December 11, 2013
James Forester, IonE Resident Fellow and Assistant Professor of Fisheries, Wildlife and Conservation Biology, College of Food, Agriculture and Natural Resource Sciences
Across the globe, spatial patterns of land cover and human land use are changing rapidly. Coincident with these changes are shifts in the spatial and temporal patterns of weather and climate. For wildlife species at the edge of their geographic ranges, these changes can be dramatic and potentially limiting. Forester will discuss initial steps to quantify how wildlife populations are responding numerically and behaviorally to these novel combinations of climate, weather and land cover.
The second in a series of three webcasts by the EPA aimed at providing information on communications strategies and methods, this session will explore how communications tools can be used throughout the implementation of climate and clean energy programs to achieve behavior change and ensure sustained, lasting impacts. Key points that will be discussed include the role of behavior change in the success of a program; the value of communicating program results and successes in sustaining change; how incentives, awards, and competitions can be used to recognize behavior change; and how to assess behavior change. Sign up here.
December 12, 2013
Collecting food waste in retail dining operations is challenging but the opportunities for food waste reduction are immense. Join us as we look at successful “reduce and reuse” strategies, food donation programs, and unique materials management solutions for the dining hall and “dining on the run.”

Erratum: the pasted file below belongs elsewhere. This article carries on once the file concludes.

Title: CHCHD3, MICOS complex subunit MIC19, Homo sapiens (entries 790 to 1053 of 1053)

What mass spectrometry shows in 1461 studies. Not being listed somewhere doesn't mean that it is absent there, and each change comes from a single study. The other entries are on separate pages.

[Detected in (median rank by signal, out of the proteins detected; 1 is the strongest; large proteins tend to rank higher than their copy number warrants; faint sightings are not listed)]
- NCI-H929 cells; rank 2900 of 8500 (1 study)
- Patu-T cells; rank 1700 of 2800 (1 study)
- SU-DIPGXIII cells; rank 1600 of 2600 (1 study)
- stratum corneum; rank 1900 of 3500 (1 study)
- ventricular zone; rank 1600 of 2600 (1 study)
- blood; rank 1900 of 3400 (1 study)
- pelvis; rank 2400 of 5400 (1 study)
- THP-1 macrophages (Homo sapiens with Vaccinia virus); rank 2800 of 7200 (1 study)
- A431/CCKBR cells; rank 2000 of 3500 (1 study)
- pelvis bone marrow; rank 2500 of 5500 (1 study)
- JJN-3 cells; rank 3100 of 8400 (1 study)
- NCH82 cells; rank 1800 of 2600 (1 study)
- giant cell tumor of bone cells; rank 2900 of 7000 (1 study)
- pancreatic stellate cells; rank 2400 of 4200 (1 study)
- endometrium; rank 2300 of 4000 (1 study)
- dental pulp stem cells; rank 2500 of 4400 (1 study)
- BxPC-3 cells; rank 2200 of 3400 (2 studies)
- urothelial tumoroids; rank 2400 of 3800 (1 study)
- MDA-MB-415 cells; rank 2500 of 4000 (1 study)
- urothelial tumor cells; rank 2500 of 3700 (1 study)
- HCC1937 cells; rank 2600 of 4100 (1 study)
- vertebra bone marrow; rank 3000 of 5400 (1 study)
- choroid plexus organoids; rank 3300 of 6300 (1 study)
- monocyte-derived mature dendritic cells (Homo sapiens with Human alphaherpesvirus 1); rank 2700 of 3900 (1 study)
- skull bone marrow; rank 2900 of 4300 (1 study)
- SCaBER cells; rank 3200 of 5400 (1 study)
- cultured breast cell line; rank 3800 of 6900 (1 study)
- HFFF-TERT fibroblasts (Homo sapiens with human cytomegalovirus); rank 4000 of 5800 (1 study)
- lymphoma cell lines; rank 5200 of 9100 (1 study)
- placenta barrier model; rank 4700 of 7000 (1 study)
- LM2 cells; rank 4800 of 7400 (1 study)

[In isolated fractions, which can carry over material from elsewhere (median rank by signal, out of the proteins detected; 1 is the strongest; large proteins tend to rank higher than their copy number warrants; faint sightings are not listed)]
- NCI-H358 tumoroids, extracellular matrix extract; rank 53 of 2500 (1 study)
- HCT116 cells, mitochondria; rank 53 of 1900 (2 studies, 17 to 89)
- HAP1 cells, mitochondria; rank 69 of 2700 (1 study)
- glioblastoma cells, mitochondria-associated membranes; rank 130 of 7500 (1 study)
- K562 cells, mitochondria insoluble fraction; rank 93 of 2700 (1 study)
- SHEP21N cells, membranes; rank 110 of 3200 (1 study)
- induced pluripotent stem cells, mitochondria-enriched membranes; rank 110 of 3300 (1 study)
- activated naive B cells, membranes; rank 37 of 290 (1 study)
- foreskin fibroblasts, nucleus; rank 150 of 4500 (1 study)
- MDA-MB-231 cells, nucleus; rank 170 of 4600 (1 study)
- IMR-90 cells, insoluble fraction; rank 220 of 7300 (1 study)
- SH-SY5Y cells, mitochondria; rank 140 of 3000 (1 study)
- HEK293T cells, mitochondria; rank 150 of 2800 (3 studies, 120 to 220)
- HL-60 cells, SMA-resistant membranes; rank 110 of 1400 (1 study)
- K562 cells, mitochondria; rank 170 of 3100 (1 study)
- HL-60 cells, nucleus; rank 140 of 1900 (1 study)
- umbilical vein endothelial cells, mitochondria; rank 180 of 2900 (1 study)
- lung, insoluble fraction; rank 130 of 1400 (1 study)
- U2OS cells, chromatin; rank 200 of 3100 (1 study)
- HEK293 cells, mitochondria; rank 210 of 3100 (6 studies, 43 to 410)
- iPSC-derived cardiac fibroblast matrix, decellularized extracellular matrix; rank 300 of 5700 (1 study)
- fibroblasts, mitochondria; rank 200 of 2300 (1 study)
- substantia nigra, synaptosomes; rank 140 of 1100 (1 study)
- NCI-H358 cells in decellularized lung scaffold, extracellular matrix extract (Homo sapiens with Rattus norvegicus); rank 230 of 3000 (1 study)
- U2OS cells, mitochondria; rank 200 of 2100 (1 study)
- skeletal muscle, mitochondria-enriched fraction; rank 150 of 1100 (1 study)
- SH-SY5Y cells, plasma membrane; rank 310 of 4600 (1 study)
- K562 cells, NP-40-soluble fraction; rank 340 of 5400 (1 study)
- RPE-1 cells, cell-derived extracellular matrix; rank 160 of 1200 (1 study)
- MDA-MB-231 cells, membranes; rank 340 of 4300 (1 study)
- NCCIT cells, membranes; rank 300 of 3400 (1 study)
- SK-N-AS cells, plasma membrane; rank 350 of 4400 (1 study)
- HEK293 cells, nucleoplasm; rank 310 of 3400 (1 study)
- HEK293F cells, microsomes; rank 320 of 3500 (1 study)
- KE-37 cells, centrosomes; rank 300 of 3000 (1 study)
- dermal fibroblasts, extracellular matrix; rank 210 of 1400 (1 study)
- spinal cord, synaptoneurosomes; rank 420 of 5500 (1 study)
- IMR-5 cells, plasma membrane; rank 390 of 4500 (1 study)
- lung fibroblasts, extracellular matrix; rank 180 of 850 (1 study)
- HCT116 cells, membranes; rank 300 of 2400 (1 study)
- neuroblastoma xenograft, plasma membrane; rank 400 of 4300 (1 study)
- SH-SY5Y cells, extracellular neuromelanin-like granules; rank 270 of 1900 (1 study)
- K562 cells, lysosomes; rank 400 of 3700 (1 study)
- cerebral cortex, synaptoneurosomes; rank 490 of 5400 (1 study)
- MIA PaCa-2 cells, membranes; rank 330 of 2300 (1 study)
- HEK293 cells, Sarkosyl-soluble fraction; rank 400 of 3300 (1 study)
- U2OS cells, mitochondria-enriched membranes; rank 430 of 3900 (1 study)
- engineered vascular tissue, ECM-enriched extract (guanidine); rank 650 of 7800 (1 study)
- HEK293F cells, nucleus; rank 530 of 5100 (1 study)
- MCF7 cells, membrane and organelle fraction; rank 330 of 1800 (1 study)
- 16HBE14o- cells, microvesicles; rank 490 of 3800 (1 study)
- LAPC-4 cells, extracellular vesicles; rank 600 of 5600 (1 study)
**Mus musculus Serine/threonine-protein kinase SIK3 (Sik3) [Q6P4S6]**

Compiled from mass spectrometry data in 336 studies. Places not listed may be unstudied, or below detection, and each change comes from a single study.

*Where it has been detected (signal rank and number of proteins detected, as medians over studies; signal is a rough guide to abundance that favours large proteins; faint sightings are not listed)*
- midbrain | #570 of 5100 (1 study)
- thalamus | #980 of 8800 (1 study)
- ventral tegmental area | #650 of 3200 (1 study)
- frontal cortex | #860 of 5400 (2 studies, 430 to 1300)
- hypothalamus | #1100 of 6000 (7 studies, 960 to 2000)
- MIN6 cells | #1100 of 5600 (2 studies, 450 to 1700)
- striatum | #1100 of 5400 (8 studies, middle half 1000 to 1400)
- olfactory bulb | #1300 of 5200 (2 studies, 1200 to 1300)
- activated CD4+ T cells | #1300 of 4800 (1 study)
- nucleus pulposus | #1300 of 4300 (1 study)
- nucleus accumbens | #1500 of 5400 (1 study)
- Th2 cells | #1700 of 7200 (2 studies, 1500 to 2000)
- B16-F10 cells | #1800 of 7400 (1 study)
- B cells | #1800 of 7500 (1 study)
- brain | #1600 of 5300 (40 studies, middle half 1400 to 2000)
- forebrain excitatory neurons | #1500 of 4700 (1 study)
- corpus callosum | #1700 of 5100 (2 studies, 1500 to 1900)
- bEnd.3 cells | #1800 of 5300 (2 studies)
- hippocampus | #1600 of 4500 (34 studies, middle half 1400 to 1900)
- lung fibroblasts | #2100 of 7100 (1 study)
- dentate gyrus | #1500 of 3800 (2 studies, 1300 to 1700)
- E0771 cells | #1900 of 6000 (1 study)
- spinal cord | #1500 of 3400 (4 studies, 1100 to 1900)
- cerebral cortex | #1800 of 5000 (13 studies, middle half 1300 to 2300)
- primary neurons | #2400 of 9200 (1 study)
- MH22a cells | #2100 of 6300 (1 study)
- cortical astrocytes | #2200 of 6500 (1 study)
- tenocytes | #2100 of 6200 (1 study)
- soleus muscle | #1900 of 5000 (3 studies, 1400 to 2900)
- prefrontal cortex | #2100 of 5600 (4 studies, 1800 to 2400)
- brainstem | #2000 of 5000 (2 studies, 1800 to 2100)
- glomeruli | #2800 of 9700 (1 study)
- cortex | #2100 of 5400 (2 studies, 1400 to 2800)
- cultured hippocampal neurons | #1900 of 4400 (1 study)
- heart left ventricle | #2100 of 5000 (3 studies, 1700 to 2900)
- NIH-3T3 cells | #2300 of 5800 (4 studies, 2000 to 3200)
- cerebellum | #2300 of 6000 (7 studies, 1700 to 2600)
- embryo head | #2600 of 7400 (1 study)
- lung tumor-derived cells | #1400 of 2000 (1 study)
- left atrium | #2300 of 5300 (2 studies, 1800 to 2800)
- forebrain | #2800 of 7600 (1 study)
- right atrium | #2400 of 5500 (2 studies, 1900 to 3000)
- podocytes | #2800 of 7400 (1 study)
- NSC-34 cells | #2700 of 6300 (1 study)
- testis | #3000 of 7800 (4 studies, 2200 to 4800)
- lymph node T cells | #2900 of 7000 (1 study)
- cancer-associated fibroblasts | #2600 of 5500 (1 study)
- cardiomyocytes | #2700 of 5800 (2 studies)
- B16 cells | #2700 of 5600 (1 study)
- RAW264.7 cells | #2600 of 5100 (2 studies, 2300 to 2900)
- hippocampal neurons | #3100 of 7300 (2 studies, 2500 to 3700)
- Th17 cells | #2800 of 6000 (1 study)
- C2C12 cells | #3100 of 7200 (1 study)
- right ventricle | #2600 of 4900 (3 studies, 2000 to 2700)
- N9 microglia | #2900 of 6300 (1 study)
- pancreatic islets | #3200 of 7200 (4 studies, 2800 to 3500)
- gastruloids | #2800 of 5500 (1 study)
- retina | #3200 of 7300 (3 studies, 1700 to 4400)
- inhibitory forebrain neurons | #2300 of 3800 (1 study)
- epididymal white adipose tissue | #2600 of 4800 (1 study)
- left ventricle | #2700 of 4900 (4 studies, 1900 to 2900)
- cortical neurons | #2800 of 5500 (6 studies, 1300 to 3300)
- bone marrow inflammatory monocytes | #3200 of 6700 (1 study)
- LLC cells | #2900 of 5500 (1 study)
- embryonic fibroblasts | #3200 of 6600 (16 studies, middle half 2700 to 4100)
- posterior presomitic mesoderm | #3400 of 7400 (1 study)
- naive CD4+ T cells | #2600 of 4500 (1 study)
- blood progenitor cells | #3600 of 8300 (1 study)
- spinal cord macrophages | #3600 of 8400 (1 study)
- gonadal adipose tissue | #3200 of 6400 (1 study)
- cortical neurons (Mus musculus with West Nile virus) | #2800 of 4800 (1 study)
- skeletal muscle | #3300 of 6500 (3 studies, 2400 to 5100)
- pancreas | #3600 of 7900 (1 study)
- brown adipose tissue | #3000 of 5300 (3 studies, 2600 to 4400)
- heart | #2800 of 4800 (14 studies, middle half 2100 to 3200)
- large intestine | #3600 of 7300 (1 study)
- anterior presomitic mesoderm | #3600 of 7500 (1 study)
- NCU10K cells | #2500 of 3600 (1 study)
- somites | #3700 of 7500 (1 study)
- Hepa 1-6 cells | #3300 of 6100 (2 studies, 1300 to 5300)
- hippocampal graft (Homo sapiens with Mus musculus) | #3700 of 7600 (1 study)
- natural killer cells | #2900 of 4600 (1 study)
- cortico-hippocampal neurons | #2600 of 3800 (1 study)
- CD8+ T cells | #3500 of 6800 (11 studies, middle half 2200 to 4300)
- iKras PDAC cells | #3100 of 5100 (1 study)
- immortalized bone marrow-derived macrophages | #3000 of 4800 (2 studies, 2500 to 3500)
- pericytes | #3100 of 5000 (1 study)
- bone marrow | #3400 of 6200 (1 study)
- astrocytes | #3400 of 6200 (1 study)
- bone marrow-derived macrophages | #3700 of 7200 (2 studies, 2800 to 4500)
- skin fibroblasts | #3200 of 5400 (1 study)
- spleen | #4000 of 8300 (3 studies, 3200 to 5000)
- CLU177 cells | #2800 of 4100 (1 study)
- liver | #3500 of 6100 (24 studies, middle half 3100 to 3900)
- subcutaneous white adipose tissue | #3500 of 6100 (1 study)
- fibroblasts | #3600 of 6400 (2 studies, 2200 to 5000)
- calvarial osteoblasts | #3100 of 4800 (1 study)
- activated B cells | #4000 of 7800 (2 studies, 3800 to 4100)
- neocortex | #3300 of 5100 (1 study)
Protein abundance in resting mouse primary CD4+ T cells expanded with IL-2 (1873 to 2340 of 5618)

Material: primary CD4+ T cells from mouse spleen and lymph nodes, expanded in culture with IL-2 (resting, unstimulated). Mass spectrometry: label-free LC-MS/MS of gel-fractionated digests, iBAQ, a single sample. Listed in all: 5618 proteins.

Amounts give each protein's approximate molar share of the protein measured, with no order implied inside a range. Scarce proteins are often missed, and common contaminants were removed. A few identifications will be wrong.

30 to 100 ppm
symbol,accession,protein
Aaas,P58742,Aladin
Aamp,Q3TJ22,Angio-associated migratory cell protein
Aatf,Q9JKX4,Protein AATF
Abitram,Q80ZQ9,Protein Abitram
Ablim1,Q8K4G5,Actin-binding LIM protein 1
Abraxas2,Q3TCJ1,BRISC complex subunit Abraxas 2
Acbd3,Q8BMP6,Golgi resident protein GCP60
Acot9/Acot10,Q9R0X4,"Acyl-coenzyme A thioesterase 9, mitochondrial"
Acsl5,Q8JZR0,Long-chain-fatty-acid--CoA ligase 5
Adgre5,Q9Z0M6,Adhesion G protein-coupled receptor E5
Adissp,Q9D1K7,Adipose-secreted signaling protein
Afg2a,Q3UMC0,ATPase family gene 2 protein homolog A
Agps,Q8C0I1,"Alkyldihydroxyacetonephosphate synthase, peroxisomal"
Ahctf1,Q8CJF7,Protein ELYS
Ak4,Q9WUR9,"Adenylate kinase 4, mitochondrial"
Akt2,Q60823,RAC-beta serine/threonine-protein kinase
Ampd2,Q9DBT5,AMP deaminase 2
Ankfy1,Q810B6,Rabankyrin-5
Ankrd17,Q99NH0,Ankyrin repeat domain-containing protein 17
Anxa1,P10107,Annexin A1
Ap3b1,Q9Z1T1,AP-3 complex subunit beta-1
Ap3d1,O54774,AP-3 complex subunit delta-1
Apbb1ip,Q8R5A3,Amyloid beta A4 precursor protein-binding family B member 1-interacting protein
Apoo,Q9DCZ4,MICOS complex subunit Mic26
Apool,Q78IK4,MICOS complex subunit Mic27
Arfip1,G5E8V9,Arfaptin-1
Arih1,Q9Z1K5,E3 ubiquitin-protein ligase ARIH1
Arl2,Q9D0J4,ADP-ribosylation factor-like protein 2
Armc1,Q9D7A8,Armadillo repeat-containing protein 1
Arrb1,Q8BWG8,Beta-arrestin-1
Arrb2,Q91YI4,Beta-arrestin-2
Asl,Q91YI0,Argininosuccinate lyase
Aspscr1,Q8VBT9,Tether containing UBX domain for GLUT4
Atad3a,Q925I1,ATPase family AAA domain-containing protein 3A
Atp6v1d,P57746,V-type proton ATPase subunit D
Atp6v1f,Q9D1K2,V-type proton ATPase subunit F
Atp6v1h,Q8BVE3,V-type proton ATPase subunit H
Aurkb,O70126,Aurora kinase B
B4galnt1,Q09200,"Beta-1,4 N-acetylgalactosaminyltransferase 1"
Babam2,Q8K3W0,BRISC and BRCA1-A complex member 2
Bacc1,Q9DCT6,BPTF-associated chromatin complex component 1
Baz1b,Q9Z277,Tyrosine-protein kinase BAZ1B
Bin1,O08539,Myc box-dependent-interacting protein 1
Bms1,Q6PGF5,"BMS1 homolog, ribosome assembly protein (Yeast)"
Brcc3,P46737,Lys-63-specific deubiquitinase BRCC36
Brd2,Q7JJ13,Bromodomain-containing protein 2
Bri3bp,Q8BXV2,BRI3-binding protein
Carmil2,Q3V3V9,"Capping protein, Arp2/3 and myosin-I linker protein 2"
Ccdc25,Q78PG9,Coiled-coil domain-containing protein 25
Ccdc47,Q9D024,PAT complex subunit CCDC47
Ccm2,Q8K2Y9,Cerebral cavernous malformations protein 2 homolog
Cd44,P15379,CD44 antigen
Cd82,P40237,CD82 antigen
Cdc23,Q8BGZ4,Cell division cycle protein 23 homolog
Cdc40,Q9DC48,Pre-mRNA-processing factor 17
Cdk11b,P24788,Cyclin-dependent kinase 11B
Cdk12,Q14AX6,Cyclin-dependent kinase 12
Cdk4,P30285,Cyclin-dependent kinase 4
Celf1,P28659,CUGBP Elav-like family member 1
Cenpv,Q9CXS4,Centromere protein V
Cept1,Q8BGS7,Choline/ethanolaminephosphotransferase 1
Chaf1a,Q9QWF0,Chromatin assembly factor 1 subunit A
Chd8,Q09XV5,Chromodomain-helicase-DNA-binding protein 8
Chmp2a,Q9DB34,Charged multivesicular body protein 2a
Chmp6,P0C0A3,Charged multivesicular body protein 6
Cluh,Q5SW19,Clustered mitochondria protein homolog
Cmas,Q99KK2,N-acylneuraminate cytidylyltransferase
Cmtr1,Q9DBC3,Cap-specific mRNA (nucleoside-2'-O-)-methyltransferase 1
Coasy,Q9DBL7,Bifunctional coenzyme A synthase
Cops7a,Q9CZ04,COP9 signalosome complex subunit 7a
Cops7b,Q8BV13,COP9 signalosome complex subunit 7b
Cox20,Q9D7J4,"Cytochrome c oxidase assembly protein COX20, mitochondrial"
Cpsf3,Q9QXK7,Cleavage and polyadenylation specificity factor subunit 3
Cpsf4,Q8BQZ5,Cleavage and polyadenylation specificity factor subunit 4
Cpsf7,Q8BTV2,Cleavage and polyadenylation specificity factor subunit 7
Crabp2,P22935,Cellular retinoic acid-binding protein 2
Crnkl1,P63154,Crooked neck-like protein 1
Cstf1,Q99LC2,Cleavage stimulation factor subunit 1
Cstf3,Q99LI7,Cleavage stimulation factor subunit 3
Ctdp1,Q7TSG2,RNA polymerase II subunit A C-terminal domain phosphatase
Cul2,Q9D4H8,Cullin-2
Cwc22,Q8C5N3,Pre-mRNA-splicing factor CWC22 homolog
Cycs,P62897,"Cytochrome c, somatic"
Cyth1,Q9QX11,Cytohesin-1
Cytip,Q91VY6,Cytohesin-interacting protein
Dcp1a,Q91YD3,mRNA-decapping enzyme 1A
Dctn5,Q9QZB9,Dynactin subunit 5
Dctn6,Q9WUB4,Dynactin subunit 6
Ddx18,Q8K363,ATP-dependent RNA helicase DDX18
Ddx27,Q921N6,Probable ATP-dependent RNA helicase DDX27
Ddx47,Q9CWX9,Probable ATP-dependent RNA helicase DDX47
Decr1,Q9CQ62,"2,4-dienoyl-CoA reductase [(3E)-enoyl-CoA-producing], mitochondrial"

Click here to register
December 13, 2013
Dr. Johannes Meier, the CEO of the European Climate Foundation (The Hague, The Netherlands) will be visiting the Institute for Applied Research in Youth Development on Friday, December 13th. He will be speaking about the latest work of the Foundation.
February 6, 2014
Julie Nelson is a UMASS Professor in the Department of Economics.
The ENVS Lunch & Learn Program began in the Spring of 2011 to create opportunities for environmentally-minded undergraduate students, faculty, and interested staff to communicate and interact on environmental issues. Tufts University alumni, graduate students, faculty, and undergraduates who are actively participating in interesting research and internship topics give weekly presentations. Non-Tufts speakers have become an integral part of the program as lecturers and by serving as a resource for ideas on future lecture topics.
While we originally anticipated a predominantly undergraduate attendance, the program has attracted graduate student, faculty, staff and Medford community visitors as well.
If you are interested in participating in the Lunch & Learn program as a guest lecturer/participant, contact Ann Greaney-Williams, Program Coordinator at environmentalstudies (@tufts.edu).